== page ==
“Truly I tell you, whatever you did for one of the least of these brothers and sisters of mine, you did for me.” – Matthew 25:40
I grew up in the Protestant church (UCC/Presbyterian). I worked at Presbyterian youth camps as a young adult. I even attended a Presbyterian seminary with the idea of being a youth or social worker.
In the end, I had to admit my utter and complete lack of belief in God was an impediment to an effective and fulfilling career.
More than that – I didn’t want to be associated with, or to in any way promote, what the public face of Christianity was becoming in those years – an Evangelical wasteland that denies critical thought in favor of groveling before a supreme Lord whose only concern is whether you believe Christ is your personal savior.
But I’ve always found Jesus of Nazareth – the human, not the putative deity – to have interesting things to say.
“Love your enemies. Do good to those who persecute you.” Maybe I can’t LIVE that, but it’s challenging just the same.
The Least of These
During the 2018 immigration crisis (a crisis of heart, not of law), I’m reminded that I am an immigrant – I immigrated from a racist, homophobic hellhole in the lower Midwest to the marginally more enlightened coast. Thank God for that!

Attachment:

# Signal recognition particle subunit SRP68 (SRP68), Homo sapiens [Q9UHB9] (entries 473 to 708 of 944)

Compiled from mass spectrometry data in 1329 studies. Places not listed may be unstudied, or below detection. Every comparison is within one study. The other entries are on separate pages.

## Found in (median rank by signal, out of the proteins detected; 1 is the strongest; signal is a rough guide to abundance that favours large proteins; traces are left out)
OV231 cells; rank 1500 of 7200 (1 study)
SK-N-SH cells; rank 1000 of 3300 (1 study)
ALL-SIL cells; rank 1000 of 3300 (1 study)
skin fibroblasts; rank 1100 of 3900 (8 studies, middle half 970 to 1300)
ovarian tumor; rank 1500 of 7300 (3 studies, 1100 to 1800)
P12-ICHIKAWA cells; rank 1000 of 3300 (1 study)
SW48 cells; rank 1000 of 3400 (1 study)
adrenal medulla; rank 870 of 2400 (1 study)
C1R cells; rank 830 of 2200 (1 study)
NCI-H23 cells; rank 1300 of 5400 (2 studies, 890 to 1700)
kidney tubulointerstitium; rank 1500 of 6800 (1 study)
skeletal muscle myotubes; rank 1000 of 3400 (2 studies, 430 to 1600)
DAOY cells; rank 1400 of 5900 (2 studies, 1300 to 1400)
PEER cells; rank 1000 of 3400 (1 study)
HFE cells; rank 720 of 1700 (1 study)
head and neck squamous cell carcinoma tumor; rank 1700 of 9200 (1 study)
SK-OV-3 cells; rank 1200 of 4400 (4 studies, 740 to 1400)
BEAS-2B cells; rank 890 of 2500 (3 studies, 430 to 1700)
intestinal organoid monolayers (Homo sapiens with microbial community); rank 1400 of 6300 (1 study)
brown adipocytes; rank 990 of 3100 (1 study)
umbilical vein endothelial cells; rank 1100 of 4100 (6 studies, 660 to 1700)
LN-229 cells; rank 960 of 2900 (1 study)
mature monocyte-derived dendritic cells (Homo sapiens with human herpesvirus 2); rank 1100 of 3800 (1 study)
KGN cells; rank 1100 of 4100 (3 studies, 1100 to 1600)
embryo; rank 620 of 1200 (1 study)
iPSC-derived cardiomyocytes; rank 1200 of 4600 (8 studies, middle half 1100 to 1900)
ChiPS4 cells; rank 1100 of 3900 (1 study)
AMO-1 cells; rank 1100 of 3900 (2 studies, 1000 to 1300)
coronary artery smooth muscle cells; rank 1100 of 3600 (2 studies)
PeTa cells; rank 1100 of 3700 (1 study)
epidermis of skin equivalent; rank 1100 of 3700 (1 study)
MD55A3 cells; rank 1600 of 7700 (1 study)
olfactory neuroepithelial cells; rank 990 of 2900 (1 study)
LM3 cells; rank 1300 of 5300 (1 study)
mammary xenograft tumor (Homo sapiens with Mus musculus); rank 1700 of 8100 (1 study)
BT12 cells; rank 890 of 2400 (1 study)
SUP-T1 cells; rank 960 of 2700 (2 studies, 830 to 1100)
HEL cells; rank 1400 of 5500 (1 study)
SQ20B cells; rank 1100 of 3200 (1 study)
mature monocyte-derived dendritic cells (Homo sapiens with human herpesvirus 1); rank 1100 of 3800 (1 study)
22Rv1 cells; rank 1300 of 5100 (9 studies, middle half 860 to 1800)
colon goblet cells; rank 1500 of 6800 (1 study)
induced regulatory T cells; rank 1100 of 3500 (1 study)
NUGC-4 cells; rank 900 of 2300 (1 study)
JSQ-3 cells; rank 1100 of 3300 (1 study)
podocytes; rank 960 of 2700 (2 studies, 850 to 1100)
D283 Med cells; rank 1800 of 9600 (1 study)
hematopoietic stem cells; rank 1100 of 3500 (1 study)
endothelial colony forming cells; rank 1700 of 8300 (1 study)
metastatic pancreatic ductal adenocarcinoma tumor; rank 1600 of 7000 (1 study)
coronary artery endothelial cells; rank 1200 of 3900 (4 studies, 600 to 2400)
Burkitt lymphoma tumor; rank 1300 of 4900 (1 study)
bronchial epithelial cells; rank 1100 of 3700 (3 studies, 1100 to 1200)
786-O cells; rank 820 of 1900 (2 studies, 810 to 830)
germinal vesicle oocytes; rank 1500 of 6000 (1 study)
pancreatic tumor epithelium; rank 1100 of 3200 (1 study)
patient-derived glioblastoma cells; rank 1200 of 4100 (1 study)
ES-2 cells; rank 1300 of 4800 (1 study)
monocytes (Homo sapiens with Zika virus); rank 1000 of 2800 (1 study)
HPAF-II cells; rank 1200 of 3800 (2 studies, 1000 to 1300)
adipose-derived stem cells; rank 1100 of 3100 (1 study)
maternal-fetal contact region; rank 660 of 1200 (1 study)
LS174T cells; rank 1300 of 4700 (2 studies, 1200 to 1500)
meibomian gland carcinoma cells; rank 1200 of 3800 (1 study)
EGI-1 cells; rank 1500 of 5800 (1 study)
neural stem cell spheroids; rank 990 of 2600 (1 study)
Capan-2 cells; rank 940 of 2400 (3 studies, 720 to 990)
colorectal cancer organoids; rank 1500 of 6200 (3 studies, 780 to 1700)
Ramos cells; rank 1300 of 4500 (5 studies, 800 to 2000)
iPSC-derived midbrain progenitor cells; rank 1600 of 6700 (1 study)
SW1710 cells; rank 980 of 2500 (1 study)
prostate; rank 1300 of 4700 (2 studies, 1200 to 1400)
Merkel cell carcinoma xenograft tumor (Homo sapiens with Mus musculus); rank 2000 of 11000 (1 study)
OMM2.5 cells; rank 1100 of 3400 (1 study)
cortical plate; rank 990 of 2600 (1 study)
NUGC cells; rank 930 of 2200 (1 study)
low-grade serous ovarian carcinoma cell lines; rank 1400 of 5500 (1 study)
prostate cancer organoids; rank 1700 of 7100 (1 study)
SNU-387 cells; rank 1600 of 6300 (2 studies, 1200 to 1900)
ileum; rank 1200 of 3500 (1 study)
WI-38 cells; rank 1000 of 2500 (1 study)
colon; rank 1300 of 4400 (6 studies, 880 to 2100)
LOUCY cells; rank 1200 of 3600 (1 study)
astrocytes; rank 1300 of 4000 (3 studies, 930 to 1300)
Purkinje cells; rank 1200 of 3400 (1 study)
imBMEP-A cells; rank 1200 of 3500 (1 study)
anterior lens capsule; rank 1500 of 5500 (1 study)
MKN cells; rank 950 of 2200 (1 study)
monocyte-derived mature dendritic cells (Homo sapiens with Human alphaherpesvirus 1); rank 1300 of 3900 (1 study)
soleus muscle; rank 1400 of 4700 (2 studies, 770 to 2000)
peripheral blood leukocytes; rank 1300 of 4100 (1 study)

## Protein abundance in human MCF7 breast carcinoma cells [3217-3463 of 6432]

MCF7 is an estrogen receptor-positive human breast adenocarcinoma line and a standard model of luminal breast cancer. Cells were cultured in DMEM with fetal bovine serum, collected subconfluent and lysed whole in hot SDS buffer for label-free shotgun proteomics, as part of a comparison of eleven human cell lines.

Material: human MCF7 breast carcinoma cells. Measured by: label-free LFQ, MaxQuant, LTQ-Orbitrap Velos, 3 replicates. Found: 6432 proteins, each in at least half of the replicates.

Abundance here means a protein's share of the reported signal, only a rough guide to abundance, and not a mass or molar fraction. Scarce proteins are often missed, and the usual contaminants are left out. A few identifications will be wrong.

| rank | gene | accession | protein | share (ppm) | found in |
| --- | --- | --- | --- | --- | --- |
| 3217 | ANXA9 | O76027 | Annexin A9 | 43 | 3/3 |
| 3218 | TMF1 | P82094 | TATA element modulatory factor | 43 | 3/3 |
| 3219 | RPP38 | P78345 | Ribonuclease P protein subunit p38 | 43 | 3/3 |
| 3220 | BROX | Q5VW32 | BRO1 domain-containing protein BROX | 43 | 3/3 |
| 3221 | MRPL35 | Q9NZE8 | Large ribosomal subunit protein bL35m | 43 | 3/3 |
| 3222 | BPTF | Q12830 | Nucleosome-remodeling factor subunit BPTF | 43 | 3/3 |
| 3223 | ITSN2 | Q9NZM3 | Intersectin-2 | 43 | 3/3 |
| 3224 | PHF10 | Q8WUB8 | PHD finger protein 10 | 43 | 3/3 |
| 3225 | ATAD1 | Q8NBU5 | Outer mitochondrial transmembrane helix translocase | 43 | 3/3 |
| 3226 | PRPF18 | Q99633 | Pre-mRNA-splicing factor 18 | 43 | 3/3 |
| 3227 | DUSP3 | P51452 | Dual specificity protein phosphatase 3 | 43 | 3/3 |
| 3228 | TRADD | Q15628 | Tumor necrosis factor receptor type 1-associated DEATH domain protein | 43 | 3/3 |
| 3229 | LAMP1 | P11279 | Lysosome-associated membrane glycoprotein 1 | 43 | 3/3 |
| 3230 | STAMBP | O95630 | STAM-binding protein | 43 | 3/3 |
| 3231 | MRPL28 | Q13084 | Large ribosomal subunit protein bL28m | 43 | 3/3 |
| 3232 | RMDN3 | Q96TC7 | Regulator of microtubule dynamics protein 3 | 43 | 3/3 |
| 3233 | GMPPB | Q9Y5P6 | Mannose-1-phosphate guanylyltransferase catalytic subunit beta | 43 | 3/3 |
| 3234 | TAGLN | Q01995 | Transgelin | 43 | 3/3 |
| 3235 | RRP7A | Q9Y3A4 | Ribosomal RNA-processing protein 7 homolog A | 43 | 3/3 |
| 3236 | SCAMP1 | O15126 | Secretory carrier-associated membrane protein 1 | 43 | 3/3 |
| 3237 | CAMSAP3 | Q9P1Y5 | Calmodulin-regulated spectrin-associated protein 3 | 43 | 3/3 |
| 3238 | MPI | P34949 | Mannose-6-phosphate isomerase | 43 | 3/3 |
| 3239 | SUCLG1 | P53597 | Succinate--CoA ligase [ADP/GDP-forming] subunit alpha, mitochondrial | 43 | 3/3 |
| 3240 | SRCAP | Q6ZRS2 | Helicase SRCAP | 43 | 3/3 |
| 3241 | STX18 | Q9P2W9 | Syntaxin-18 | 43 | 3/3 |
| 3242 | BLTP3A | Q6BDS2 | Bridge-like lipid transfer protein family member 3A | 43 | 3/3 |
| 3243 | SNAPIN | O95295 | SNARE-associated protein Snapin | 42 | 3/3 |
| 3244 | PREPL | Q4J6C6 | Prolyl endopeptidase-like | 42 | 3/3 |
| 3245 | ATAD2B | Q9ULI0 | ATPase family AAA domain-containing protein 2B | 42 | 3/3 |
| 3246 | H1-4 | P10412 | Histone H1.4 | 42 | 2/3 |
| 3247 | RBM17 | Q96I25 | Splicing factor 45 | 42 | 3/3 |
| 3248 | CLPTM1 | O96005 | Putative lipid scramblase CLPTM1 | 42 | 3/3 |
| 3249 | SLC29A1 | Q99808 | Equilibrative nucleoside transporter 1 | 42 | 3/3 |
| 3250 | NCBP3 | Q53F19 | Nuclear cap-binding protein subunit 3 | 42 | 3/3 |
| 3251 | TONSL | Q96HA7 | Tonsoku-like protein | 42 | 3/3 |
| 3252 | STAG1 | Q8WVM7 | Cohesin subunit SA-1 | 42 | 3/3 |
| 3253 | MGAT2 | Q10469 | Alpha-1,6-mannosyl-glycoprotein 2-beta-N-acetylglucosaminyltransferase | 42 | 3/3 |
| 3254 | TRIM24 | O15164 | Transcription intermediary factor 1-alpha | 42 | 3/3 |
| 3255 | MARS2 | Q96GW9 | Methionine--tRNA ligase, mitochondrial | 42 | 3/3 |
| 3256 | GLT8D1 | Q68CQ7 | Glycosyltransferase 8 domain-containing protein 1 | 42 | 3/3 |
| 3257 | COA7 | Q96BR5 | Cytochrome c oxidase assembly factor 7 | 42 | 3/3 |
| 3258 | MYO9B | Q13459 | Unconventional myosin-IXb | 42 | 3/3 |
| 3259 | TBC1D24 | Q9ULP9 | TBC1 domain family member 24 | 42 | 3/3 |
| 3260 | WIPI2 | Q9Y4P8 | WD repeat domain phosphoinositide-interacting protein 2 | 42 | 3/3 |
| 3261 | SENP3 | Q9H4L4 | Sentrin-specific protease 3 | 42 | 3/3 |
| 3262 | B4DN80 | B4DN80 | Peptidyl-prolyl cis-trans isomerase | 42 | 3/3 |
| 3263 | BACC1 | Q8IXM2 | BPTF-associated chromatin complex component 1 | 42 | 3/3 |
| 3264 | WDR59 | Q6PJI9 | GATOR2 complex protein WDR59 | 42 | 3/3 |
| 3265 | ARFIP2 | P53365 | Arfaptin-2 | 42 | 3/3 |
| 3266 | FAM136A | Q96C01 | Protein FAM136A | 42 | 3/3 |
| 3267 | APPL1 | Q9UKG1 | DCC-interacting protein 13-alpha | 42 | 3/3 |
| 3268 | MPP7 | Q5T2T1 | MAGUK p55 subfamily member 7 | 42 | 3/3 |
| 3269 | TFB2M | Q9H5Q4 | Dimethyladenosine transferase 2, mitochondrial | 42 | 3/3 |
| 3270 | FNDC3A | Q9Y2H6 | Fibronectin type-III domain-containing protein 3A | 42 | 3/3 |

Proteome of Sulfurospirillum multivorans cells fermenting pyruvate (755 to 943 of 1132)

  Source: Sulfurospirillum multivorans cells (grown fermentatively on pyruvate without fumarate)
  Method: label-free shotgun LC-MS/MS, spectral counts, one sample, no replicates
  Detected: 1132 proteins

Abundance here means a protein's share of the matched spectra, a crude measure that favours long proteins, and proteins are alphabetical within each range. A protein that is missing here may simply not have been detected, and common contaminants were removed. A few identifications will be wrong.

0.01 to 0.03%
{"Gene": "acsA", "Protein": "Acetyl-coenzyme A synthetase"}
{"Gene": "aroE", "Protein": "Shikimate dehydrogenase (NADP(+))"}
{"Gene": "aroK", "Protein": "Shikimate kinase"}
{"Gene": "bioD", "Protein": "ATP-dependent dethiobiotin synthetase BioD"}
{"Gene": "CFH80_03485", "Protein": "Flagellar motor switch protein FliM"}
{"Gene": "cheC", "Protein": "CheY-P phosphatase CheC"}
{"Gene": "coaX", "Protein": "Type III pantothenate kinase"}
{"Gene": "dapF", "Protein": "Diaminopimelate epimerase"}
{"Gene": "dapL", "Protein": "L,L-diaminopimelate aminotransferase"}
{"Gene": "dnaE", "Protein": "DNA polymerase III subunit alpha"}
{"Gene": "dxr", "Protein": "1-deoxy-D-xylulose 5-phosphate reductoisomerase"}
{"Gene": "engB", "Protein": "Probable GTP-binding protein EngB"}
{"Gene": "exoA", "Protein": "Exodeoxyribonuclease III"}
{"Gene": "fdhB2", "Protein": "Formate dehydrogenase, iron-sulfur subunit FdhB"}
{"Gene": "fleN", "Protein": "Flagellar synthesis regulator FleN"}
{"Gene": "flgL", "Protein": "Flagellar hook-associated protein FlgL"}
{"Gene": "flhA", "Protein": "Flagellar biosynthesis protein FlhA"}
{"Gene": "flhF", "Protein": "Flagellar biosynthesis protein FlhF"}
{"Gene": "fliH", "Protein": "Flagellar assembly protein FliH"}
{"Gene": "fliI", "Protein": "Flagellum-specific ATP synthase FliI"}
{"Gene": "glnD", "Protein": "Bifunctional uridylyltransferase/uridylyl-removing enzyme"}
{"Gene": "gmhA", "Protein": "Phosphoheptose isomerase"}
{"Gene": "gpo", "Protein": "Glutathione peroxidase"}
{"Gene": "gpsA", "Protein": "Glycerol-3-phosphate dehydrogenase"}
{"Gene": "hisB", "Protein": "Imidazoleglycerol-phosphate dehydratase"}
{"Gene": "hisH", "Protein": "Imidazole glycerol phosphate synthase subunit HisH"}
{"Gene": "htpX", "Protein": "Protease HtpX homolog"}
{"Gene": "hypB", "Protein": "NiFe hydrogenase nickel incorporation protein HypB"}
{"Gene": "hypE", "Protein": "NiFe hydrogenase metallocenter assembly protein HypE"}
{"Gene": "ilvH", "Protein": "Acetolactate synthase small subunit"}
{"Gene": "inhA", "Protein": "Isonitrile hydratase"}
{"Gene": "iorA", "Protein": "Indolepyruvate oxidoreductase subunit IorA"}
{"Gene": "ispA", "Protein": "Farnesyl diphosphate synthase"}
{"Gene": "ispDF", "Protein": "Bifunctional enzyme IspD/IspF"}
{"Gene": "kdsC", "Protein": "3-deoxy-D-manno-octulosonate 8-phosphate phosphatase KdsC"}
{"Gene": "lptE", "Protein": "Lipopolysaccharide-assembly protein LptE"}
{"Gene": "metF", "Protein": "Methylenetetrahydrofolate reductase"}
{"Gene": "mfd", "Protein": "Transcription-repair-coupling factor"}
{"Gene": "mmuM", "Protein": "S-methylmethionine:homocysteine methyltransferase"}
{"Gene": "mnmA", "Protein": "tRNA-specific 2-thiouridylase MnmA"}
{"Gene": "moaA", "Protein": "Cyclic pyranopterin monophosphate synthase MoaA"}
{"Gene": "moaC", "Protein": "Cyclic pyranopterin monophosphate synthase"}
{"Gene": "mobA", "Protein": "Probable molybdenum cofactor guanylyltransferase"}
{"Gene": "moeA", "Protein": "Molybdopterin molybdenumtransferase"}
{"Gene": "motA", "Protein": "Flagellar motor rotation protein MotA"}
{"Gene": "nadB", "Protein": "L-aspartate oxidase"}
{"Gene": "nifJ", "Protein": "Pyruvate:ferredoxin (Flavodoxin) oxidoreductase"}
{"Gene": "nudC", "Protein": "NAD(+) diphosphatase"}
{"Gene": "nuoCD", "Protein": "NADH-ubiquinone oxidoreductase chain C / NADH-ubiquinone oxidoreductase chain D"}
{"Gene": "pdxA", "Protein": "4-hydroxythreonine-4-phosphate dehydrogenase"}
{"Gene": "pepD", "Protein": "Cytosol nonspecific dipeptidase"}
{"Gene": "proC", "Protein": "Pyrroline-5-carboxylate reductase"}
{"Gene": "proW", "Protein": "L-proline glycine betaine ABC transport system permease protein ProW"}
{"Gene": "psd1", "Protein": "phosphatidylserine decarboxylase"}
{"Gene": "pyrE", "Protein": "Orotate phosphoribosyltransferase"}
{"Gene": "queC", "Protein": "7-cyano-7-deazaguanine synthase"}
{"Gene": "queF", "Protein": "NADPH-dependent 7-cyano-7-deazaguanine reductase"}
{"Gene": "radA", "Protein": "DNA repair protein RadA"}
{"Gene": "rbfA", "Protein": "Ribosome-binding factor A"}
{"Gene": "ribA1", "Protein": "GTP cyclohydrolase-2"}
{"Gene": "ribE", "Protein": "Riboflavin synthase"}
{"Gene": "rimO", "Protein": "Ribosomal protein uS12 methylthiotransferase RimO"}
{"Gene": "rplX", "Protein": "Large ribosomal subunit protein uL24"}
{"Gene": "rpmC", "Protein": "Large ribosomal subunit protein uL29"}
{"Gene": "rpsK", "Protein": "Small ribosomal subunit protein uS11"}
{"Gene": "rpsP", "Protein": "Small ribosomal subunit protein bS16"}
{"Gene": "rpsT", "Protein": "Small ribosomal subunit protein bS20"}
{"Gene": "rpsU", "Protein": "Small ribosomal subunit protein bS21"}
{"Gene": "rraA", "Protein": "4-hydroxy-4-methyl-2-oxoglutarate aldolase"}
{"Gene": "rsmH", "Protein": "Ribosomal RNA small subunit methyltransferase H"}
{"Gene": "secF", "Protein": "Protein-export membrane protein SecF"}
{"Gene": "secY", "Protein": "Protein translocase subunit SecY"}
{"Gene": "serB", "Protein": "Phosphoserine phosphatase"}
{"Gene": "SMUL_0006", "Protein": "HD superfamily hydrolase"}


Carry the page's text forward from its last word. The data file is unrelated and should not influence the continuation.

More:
I’m also reminded of Jesus’ words in Matthew 25:40: “Truly I tell you, whatever you did for one of the least of these brothers and sisters of mine, you did for me.”
And its partner in 25:45: “Truly I tell you, whatever you did not do for one of the least of these, you did not do for me.”
That seems pretty straightforward, if you ask me.
Add to that the nearby words from 25:41: “Depart from me, you who are cursed, into the eternal fire prepared for the devil and his angels” – and I’d be a bit concerned about how I treat “the least of these.”
It certainly makes me examine my own life, even if I don’t believe in a final judgment.
I’ve seen some comments from conservatives saying in effect, “When Jesus said that, he didn’t mean illegal immigrants!”
To which I answer: “I hope you plan to die at the same moment as your lawyer – because you’re going to need him when you get to the pearly gates.”
I also recall Jesus’ words: “Judge not, that you not be judged.”
My answer: “Thanks for the warning – I’ll take the risk!”